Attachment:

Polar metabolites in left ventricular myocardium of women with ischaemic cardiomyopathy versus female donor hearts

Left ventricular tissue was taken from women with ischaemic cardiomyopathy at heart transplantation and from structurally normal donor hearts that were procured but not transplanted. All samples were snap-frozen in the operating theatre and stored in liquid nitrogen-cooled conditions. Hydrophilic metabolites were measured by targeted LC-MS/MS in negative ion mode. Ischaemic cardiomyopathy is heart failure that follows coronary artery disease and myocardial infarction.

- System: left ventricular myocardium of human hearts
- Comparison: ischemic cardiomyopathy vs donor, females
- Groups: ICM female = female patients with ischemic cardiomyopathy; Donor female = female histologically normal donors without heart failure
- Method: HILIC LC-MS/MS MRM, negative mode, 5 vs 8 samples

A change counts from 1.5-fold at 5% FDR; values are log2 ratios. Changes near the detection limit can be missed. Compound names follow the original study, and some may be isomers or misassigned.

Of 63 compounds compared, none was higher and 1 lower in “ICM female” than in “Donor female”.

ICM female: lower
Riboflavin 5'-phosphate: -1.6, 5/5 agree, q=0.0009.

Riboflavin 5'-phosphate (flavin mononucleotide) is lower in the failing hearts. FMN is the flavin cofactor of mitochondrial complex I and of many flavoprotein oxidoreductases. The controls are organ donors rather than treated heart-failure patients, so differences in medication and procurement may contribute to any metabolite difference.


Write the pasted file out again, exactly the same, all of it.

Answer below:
Polar metabolites in left ventricular myocardium of women with ischaemic cardiomyopathy versus female donor hearts

Left ventricular tissue was taken from women with ischaemic cardiomyopathy at heart transplantation and from structurally normal donor hearts that were procured but not transplanted. All samples were snap-frozen in the operating theatre and stored in liquid nitrogen-cooled conditions. Hydrophilic metabolites were measured by targeted LC-MS/MS in negative ion mode. Ischaemic cardiomyopathy is heart failure that follows coronary artery disease and myocardial infarction.

- System: left ventricular myocardium of human hearts
- Comparison: ischemic cardiomyopathy vs donor, females
- Groups: ICM female = female patients with ischemic cardiomyopathy; Donor female = female histologically normal donors without heart failure
- Method: HILIC LC-MS/MS MRM, negative mode, 5 vs 8 samples

A change counts from 1.5-fold at 5% FDR; values are log2 ratios. Changes near the detection limit can be missed. Compound names follow the original study, and some may be isomers or misassigned.

Of 63 compounds compared, none was higher and 1 lower in “ICM female” than in “Donor female”.

ICM female: lower
Riboflavin 5'-phosphate: -1.6, 5/5 agree, q=0.0009.

Riboflavin 5'-phosphate (flavin mononucleotide) is lower in the failing hearts. FMN is the flavin cofactor of mitochondrial complex I and of many flavoprotein oxidoreductases. The controls are organ donors rather than treated heart-failure patients, so differences in medication and procurement may contribute to any metabolite difference.